General Benjamin Adekunle ‘Black Scorpion’ is DeadFeatured, Latest News, Uncategorized Saturday, September 13th, 2014
General Benjamin Adekunle (rtd), popularly known as ‘Black Scorpion’ is dead. According to family source, he died Saturday morning in Lagos.
Born in June 1936 in Kaduna, Adekunle served in the Nigerian Army from 1958-1974.
Gen. Adekunle served in the Congo crisis and the Nigeria civil war. He later assumed command of the Lagos Garrison as a substantive Lt. Col.
“When the Nigerian Civil War erupted in July 1967, Adekunle was tasked to lead elements which included two new battalions (7th and 8th) – to conduct the historic sea borne assault on Bonny in the Bight of Benin on 26 July 1968 (carried out by Major Isaac Adaka Boro’s unit).
“This happened after the federal government gained confidence of most south western ethnic groups as a direct result of Biafran push to mid-west state and probe into Western region. Adekunle was promoted to Colonel after the Bonny landing.
“ The 6th (under Major Jalo) and 8th (under Major Ochefu) battalions of the Lagos Garrison subsequently took part in operations to liberate the Midwest following the Biafran invasion of August 1967. The 7th (under Major Abubakar) stayed behind to hold Bonny. Because Major Jalo’s Unit was seconded to Lt. Col. Murtala Mohammed’s 2nd Division, Adekunle was left with only the 8th Battalion at Escravos.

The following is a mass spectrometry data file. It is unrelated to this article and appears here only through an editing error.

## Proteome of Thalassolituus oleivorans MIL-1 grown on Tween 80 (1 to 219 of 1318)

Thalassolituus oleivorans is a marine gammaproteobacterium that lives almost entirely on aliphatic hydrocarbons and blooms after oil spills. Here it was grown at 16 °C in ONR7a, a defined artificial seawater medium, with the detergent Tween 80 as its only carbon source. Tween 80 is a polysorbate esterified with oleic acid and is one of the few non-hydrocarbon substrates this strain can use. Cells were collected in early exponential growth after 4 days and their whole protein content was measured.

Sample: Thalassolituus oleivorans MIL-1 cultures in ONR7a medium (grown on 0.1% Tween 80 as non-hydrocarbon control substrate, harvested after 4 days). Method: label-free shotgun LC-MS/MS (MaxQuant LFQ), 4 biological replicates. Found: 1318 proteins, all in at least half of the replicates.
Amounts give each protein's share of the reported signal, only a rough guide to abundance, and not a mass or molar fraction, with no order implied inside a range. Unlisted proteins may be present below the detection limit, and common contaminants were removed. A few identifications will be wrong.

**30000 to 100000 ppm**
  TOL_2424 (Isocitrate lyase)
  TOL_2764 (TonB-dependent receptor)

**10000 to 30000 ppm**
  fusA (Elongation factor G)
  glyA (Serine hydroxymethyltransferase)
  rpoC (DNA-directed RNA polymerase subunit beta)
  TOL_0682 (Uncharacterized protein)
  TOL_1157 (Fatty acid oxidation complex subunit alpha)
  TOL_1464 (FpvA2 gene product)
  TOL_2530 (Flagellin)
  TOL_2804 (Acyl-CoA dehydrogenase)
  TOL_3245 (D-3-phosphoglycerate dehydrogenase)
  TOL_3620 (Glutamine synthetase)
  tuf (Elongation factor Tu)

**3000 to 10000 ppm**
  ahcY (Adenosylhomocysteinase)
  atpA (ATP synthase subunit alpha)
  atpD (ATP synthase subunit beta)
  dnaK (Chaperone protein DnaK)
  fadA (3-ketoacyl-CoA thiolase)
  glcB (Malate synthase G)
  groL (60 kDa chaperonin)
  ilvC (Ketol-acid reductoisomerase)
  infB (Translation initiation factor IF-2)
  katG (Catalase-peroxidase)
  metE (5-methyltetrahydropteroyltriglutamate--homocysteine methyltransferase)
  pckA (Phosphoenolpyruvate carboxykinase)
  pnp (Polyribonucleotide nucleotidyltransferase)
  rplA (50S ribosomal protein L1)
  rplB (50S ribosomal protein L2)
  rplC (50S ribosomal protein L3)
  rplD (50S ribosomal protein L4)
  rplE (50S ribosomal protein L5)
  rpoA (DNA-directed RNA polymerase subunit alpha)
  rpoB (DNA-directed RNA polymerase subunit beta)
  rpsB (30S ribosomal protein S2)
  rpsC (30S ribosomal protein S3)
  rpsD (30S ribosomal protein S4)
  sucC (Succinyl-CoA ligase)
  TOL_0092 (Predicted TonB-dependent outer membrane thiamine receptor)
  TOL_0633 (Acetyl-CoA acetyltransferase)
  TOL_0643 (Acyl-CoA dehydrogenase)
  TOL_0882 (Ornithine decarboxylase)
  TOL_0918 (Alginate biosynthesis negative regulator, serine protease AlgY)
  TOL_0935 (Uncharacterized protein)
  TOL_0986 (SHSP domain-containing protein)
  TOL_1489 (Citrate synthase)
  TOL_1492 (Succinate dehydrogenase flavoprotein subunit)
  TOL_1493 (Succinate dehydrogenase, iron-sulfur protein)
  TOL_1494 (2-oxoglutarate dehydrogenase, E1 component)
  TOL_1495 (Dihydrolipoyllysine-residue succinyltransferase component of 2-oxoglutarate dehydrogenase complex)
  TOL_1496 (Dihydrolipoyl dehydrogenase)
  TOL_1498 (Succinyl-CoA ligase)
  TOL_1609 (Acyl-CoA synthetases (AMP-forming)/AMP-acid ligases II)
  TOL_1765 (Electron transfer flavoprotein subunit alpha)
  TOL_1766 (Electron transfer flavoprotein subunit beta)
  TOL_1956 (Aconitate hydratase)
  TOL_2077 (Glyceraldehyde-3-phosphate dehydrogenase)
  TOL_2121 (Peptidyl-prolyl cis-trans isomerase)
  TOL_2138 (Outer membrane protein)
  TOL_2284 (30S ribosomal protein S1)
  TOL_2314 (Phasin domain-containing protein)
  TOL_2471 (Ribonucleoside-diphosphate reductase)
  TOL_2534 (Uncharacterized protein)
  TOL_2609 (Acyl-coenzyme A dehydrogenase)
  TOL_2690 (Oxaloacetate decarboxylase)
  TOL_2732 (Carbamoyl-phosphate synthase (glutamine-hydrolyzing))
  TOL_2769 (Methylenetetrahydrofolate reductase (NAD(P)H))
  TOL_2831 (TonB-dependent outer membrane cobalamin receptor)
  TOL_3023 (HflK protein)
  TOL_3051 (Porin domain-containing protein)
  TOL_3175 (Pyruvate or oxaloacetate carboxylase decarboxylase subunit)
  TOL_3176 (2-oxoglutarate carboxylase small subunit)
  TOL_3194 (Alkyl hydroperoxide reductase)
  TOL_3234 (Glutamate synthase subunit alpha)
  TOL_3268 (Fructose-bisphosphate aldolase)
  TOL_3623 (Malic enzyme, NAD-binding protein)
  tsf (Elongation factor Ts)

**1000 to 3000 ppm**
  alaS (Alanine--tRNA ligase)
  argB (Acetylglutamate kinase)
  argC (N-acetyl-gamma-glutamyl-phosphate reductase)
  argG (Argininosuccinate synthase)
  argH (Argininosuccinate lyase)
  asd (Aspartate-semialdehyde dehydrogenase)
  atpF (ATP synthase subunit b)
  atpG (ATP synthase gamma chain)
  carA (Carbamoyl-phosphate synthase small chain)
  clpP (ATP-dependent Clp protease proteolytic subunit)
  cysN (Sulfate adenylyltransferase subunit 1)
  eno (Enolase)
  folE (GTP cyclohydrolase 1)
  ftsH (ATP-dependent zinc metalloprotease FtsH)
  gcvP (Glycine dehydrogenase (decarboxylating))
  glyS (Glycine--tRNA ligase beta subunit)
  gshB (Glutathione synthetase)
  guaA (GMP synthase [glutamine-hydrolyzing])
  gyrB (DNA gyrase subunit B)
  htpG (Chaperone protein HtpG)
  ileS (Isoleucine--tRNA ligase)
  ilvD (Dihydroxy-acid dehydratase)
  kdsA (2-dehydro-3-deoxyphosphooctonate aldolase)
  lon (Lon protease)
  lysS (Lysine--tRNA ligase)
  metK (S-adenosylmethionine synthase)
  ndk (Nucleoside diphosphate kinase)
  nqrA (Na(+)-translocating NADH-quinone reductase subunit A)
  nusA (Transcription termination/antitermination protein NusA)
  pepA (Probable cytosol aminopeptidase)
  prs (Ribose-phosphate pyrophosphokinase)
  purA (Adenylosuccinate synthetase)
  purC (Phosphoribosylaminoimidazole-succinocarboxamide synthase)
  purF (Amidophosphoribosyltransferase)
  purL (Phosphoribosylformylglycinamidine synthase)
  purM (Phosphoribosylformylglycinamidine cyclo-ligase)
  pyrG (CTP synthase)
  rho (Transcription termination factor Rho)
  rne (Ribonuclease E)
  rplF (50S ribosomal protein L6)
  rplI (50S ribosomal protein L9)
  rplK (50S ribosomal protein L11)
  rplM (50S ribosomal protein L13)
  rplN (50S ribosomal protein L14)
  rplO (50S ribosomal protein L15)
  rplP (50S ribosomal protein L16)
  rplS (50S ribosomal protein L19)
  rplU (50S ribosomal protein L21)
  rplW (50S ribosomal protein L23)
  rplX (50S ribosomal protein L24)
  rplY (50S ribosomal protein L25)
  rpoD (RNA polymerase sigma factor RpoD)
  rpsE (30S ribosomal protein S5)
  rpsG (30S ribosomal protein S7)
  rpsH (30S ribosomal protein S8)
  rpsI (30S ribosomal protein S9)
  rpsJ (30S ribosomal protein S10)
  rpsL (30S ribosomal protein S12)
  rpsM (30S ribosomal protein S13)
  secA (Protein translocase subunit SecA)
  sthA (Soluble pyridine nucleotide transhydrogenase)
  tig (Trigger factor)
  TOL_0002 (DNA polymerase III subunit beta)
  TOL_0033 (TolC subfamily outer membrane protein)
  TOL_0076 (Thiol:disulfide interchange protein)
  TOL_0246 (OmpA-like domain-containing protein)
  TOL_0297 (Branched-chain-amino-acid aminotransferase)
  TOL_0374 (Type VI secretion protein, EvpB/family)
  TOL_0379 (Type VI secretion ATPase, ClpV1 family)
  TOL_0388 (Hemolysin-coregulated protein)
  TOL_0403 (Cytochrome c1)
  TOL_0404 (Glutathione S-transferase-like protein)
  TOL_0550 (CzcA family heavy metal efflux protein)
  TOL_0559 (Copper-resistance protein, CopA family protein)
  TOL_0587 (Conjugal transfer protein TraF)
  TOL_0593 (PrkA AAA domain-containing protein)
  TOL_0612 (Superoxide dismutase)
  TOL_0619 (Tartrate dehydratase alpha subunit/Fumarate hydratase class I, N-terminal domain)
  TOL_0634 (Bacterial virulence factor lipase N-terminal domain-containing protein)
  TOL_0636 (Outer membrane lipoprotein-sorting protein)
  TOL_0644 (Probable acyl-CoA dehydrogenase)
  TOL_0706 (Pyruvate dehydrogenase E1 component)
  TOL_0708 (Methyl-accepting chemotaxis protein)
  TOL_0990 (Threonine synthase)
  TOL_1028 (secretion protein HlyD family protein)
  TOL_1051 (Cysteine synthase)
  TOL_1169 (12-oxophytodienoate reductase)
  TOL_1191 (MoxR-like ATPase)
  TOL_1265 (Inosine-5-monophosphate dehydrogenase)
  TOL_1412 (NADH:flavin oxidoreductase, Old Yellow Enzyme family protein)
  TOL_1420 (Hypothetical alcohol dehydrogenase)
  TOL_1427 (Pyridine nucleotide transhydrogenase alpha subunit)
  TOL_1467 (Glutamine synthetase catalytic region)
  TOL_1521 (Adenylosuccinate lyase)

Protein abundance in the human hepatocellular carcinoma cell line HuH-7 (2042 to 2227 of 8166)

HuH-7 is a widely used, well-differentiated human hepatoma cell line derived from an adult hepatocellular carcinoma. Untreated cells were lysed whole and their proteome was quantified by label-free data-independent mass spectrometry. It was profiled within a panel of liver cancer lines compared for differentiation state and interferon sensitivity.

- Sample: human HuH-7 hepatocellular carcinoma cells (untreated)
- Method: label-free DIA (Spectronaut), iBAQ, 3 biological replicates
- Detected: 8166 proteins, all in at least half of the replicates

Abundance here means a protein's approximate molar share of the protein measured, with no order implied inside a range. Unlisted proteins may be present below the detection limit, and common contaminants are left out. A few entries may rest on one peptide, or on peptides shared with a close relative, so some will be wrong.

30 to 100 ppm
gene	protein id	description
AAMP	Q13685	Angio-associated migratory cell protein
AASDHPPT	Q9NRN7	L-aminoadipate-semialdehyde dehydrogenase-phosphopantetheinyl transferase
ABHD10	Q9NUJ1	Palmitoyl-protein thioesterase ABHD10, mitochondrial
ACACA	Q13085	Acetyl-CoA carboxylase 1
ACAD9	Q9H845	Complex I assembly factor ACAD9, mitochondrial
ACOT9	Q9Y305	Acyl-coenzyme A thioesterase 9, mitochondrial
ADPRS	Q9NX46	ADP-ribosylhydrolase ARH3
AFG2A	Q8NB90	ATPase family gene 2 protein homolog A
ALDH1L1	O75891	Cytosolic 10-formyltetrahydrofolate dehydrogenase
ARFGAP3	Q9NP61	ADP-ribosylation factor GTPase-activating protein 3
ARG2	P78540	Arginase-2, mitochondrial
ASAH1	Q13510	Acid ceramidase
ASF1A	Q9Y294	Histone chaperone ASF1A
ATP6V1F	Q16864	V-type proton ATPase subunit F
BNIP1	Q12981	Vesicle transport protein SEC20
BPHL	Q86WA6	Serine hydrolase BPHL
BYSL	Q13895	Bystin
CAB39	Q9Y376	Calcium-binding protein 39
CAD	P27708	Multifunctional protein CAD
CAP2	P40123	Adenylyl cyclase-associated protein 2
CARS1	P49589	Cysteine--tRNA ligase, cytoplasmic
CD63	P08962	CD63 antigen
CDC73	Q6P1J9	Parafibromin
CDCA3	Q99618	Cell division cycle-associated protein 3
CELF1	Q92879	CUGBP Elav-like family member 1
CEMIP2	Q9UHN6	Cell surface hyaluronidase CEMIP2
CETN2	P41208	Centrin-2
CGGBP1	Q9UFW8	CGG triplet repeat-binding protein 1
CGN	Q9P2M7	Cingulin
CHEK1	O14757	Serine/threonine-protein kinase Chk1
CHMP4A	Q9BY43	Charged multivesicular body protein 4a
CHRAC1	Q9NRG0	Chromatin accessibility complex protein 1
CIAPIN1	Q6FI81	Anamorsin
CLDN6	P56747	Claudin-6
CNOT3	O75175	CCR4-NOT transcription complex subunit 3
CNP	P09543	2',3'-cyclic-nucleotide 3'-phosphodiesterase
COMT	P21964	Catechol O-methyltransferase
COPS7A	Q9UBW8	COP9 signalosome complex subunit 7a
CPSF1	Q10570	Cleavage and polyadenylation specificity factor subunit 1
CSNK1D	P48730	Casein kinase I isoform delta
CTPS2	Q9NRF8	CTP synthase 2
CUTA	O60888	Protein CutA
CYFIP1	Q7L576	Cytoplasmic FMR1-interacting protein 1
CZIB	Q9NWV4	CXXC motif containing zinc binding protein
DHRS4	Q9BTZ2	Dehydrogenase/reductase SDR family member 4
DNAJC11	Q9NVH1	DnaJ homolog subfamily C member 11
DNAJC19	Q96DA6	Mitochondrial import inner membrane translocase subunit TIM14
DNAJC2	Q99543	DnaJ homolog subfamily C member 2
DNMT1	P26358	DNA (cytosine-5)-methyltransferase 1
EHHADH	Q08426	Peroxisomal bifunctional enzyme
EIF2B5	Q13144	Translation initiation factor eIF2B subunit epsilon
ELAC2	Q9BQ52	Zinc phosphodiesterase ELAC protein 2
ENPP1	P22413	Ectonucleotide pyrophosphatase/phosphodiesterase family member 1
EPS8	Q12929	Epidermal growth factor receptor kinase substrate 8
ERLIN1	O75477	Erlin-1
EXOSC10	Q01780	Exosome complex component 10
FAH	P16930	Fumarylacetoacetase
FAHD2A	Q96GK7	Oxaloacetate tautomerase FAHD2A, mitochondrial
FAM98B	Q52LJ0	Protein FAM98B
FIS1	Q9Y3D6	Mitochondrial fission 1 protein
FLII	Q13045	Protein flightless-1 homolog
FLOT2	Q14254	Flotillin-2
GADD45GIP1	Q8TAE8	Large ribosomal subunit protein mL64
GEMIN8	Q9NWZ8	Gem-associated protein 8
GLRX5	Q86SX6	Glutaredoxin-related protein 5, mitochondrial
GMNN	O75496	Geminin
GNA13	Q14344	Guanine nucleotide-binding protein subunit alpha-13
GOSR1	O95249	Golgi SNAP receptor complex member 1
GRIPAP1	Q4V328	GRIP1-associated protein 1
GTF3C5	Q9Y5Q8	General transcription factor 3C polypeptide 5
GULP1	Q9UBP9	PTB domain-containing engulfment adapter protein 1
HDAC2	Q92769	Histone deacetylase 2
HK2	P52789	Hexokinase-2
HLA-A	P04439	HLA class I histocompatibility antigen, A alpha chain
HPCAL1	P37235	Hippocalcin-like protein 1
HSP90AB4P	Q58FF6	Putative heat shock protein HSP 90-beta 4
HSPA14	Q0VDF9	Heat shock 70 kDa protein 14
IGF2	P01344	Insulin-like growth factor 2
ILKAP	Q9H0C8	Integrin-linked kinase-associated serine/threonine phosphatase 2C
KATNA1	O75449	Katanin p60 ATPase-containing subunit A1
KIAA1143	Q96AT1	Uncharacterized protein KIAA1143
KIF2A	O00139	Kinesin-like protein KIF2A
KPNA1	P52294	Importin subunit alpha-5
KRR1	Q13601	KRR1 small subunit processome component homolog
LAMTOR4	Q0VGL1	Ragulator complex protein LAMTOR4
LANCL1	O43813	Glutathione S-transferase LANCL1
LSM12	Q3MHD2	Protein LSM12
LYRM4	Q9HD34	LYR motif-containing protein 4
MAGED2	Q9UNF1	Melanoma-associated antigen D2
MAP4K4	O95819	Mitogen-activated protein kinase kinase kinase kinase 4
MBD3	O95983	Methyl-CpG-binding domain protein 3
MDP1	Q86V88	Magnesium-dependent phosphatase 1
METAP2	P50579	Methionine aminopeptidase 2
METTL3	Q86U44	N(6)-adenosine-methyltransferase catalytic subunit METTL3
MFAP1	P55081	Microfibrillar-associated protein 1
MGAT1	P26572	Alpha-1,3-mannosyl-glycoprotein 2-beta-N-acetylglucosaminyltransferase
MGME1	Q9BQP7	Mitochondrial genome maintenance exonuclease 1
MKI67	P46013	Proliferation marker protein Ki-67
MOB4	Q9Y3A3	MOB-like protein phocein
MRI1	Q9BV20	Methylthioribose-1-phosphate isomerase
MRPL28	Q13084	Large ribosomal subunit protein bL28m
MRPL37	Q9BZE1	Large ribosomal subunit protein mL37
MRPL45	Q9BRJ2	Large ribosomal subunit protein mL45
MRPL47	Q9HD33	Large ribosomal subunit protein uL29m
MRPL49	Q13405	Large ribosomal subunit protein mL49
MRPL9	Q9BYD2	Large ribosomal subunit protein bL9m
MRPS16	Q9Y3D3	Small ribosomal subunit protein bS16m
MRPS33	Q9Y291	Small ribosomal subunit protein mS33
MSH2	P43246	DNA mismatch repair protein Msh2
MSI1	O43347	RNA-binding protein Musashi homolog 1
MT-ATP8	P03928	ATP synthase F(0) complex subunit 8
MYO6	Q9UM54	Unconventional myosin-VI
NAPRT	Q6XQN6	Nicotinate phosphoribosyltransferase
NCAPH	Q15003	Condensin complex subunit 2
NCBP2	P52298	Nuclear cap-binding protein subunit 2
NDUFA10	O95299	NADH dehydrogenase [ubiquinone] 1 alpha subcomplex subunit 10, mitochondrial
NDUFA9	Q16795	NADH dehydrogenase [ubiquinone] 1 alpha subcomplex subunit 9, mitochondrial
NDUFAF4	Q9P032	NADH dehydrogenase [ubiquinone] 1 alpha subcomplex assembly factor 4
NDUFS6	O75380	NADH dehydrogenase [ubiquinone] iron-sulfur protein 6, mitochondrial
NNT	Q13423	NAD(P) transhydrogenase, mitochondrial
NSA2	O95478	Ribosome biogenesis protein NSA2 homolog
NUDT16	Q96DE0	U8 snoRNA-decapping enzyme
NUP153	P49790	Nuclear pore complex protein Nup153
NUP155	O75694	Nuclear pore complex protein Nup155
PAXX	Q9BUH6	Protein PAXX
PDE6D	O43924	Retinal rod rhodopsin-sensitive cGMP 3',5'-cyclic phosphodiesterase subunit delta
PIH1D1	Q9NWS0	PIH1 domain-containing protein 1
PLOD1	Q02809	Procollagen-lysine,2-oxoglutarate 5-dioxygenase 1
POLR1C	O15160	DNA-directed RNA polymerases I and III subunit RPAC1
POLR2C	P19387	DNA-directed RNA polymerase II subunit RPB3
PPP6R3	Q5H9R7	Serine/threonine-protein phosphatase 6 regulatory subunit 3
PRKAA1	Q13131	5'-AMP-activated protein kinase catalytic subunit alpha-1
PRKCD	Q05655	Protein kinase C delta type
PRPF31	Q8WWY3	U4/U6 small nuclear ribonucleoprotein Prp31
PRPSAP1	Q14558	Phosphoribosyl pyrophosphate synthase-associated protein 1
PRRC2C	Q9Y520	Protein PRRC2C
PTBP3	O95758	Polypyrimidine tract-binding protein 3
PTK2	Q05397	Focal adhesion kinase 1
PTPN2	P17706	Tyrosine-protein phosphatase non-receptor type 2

“ He was therefore, protested to Army HQ and got the Lagos garrison upgraded to Brigade status through the creation of the 31 and 32 Battalions (under Majors Aliyu and Hamman, respectively). This formation, combined with elements of the Lagos garrison along the eastern seaboard, was officially designated the 3 Infantry Division.
However, Colonel Adekunle did not think the name “3 Infantry Division” was sensational enough nor did it project the nature of the unique terrain in which his men had to fight. Therefore, without formal approval from Army HQ, he renamed it the ” 3 Marine Commando (3MCDO).”
The “Black Scorpion” as he came to be known, was easily the most controversial, celebrated and mythologized figure in the war of attrition that laid the foundations for Nigeria’s contemporary crisis; and threw a wedge into the national fabric.”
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